Hamas wrong, as terrorists always are
These are the facts:
Israel is a sovereign state and a member in good standing in the international community with a recognized right to defend itself.
Hamas is a terrorist organization.
After Israel withdrew from the Gaza Strip in 2005, Israel exercised uncommon restraint while Hamas fired more than 6,500 rockets into Israel from Gaza.
Israel respected the subsequent six-month cease-fire between Israel and Hamas. Hamas did not. Then, since the cease-fire ended Dec. 19, Hamas has fired hundreds of rockets into Israel.
Hamas' rockets have no guidance system to speak of. They are launched into civilian cities to indiscriminately kill civilians.
Last year, I traveled to Sderot, Israel, the principal city then under siege from Hamas rockets fired from Gaza, to see firsthand the devastation by the rocket attacks. Just hours before I arrived in Sderot, an 8-year-old boy lost both his legs to a Hamas rocket.
Sderot has no political or military importance. As Hamas has acquired rockets with a longer range, other civilian targets in Israel have come under attack.
Hamas fires its rockets from schools, mosques and other civilian targets to guarantee Palestinian civilians will be killed in the event Israel decided to retaliate, even firing rockets from buildings Palestinian citizens have sought as shelter. Hamas uses its citizens as human shields. Their blood is on Hamas' hands.
Despite Hamas' disdain for human life, Israel has been diligent in avoiding civilian casualties as much as possible. Civilian casualties are a tragic repercussion of any military action, but Israel has taken pains to minimize them. Precision airstrikes hit Hamas targets. Palestinian civilians in the targeted areas have been warned ahead of time as much as is feasible. Israel's care has been rewarded. According to preliminary U.N. assessments, 80 percent of those killed before the ground campaign was launched were Hamas.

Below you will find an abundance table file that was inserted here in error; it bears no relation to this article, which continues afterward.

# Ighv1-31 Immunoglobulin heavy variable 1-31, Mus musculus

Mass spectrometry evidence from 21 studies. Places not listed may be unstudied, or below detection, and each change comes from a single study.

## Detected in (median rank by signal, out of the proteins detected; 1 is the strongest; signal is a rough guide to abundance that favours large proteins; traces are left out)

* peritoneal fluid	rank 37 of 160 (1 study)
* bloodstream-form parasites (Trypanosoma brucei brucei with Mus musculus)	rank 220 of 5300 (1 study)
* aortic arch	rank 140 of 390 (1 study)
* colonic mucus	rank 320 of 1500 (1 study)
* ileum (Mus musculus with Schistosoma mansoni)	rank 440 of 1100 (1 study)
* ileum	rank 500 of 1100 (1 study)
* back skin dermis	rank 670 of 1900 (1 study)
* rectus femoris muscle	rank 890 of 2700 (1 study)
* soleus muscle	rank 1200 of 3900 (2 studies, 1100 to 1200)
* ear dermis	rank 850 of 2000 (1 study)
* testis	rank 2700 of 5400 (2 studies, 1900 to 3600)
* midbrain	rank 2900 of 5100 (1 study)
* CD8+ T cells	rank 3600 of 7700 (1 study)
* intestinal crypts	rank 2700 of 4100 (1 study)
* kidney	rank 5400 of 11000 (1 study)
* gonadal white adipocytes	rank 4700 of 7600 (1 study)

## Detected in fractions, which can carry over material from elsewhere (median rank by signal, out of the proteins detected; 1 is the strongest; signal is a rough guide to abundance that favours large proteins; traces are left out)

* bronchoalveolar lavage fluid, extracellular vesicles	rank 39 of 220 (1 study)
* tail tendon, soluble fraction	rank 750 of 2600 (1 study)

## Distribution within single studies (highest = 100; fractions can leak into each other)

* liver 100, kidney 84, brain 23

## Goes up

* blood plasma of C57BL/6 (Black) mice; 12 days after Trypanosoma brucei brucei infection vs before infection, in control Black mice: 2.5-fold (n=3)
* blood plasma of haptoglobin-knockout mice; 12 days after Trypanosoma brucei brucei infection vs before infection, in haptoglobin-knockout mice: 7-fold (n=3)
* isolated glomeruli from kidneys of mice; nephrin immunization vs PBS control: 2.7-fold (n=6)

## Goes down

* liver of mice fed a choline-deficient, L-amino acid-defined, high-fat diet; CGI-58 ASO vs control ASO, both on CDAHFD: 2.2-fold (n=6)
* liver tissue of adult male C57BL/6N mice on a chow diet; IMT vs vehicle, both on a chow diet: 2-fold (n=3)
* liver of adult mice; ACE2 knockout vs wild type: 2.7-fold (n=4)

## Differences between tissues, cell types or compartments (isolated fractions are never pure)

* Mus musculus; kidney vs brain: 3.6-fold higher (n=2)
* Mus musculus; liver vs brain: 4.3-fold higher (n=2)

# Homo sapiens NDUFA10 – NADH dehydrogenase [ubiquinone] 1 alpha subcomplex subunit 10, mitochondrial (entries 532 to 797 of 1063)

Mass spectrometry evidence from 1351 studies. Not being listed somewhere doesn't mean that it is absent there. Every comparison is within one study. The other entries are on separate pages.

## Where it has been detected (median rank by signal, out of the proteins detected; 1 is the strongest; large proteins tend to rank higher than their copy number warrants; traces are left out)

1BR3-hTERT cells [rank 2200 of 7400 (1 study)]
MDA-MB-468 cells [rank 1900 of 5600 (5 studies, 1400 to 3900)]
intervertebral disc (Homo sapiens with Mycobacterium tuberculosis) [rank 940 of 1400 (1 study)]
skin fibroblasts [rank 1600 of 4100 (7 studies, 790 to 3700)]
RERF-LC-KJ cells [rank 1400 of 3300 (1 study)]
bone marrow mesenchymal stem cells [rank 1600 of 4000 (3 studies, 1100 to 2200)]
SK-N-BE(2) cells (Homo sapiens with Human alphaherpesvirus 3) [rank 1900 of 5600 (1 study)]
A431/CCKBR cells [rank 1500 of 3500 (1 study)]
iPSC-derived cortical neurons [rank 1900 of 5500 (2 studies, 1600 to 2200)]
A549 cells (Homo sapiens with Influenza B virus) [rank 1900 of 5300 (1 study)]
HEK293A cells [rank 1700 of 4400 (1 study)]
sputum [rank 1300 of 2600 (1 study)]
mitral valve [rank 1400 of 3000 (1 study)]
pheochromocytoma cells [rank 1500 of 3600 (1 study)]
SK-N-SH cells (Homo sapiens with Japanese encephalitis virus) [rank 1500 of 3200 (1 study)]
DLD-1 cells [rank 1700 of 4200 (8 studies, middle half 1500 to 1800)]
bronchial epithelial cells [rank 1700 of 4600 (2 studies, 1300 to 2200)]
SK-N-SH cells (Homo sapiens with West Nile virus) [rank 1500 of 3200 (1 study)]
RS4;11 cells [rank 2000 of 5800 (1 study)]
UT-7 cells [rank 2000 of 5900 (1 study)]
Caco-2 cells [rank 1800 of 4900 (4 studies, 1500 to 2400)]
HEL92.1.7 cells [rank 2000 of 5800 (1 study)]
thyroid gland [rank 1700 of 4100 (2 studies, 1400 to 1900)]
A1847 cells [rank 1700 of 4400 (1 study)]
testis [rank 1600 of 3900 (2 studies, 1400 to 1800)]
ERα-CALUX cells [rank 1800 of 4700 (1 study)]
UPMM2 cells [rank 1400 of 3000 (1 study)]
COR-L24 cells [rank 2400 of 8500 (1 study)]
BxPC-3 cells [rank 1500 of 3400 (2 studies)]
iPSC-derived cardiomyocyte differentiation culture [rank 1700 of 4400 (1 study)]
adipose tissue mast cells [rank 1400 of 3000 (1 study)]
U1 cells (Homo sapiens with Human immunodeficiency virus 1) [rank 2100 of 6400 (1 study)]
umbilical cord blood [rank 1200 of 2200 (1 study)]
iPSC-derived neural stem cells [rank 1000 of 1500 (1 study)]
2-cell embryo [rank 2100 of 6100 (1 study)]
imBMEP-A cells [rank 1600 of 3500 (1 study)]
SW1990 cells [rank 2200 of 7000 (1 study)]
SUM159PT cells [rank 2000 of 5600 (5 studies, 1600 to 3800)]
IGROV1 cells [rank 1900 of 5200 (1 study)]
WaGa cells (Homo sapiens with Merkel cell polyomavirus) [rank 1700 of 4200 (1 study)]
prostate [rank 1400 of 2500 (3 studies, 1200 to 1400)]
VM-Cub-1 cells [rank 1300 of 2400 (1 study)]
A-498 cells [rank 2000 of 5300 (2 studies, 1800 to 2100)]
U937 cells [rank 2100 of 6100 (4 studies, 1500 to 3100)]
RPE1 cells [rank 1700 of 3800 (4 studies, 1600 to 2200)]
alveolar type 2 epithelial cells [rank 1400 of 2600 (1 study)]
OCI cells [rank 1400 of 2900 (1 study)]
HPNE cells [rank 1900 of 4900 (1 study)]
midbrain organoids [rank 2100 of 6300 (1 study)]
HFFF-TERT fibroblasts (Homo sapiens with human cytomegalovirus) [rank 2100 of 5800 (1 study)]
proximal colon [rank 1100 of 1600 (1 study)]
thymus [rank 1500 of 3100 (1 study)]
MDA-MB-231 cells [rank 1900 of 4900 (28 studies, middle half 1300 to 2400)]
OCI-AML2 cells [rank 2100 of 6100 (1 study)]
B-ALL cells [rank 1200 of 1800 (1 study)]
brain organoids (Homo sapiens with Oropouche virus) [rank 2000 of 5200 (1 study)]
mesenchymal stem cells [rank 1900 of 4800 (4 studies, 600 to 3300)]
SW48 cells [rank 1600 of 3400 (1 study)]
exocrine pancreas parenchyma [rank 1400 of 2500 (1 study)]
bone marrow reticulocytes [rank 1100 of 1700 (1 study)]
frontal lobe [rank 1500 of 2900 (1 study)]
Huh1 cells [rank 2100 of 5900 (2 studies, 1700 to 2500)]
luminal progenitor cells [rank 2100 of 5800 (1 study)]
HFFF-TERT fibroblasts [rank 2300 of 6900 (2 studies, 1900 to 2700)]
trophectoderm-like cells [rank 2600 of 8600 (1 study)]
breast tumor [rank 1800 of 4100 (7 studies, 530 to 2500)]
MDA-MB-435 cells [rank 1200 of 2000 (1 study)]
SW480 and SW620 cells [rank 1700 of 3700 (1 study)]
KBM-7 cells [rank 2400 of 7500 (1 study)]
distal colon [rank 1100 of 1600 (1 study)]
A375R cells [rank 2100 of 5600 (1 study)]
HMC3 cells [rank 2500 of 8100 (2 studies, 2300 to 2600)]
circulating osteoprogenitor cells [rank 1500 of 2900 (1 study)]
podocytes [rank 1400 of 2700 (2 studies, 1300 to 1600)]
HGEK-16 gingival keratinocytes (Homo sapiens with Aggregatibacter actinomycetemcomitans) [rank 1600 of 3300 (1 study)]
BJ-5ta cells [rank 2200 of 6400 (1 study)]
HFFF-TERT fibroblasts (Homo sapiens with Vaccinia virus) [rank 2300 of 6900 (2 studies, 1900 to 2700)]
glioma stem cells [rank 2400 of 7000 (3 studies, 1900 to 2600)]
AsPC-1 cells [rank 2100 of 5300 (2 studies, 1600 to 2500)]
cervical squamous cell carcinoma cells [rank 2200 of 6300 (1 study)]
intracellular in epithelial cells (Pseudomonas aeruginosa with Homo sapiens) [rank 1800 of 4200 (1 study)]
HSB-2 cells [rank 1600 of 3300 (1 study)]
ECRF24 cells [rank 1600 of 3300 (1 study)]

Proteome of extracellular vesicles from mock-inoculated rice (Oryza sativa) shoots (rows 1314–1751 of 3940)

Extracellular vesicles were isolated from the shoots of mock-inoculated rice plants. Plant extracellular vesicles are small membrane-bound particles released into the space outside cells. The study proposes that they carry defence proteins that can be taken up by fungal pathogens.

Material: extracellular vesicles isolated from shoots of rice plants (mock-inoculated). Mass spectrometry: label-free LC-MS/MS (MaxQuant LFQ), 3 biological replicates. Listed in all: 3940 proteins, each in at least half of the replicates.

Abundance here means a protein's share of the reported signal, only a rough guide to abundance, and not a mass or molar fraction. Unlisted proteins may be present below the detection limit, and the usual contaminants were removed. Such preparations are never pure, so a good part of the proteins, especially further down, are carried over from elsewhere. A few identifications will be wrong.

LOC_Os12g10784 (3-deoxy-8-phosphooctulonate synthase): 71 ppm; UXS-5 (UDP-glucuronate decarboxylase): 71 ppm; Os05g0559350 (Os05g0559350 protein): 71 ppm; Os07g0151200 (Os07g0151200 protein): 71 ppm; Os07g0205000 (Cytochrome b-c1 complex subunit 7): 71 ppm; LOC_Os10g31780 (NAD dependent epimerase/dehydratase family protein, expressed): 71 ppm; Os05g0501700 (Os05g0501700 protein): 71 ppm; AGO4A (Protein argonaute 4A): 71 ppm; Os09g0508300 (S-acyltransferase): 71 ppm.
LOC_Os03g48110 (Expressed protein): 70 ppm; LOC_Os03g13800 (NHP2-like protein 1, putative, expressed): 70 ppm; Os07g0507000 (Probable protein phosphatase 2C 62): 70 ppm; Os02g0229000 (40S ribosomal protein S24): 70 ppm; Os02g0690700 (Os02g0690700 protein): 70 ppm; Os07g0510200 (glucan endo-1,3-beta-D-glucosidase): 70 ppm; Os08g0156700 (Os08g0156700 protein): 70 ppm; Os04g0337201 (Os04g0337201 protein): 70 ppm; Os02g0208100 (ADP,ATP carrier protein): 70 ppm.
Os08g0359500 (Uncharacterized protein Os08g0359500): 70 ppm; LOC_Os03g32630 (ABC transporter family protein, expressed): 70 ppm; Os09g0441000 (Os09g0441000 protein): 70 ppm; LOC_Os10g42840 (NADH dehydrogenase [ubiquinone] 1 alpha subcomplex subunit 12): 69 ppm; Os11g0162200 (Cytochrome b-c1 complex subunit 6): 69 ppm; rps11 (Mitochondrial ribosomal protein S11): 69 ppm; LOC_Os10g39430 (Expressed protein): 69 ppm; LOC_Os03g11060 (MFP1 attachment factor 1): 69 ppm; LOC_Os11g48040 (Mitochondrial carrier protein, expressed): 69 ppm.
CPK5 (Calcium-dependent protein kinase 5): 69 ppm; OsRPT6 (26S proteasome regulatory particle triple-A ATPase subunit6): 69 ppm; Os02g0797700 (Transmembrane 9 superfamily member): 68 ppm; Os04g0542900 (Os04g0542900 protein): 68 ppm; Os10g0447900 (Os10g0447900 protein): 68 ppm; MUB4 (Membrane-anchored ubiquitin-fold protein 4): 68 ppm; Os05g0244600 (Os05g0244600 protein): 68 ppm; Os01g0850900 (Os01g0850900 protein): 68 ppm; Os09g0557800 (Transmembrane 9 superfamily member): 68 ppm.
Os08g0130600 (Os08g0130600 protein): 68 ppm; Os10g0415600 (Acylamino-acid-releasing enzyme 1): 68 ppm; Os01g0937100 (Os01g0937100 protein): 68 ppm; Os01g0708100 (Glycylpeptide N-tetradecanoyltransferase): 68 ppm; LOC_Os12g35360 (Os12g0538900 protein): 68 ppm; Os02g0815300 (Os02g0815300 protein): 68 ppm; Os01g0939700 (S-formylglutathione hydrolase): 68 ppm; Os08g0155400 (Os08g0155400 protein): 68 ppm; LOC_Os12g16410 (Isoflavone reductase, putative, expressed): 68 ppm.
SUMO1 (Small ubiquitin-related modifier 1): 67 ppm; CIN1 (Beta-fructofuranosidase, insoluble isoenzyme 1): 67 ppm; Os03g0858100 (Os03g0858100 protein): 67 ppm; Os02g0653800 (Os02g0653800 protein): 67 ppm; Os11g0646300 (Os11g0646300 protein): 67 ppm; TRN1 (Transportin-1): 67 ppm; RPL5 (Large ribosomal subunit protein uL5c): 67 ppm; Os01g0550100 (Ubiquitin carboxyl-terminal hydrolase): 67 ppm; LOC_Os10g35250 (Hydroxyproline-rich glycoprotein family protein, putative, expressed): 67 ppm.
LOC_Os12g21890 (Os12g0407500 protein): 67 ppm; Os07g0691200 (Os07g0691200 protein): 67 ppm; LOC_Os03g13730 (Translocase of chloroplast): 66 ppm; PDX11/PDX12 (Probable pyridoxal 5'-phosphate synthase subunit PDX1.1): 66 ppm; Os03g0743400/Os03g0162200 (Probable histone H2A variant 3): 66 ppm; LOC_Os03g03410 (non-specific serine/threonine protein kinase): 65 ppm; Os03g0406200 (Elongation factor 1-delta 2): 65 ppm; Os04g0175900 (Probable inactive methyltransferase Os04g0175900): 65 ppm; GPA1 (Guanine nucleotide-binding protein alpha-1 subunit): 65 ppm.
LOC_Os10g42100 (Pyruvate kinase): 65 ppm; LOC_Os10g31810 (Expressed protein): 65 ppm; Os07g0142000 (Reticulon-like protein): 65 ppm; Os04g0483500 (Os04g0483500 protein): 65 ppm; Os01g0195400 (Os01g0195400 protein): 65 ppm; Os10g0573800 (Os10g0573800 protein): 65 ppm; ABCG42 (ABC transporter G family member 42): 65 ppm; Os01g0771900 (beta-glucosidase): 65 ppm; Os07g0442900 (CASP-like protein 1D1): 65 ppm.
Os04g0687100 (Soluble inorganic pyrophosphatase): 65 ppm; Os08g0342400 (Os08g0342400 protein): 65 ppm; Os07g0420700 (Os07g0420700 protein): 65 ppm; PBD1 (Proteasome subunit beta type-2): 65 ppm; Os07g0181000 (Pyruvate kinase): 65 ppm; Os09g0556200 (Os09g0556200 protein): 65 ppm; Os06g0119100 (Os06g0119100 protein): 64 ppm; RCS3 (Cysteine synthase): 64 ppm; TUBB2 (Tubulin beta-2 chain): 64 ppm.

Given those facts, there is a right and a wrong in this conflict. No one favors war. But, given that a nation has a right to protect itself from attacks, Israel is right and the terrorists are wrong, as terrorists always are.
In addition to traveling to Sderot, I discussed ongoing U.S.-Israeli relations and Israel's security with Prime Minister Ehud Olmert, Foreign Minister Tzipi Livni and other Israeli officials. I also traveled to the West Bank to discuss Palestinian security and a Palestinian state with Palestinian Authority Prime Minister Salam Fayyad. He is, I believe, a reasonable and honorable man doing his best to protect the Palestinian people, a task made formidable by Hamas' continuing terrorism.
Hamas does not represent the future of Palestine. It is, instead, a tool of Iran, which has been supplying Hamas with the longer-range rockets that can strike deeper into Israel.
Palestine's true allies can help bring about peace. Egypt, in particular, could help the peace process by closing down the smuggling corridor between Gaza and Egypt. Tunnels built by Hamas and other criminal elements are used to smuggle supplies and arms from inside Egypt.
Israel has targeted the tunnels as part of its military operation, but once the fighting stops, Hamas undoubtedly would quickly reconstruct them. While it may not be feasible to find and bury all the tunnels, Egypt could set up inspection stations on the surface roads leading to Gaza, which would severely curtail, if not shut down, the smuggling operation.
Hamas' destruction is a critical element for peace between Israel and the Palestinians. Like al-Qaida, Islamic Jihad and other terrorist organizations, Hamas has no constructive purpose, has no respect for the rule of law and no respect for human life. Peace will only come when terrorism is defeated.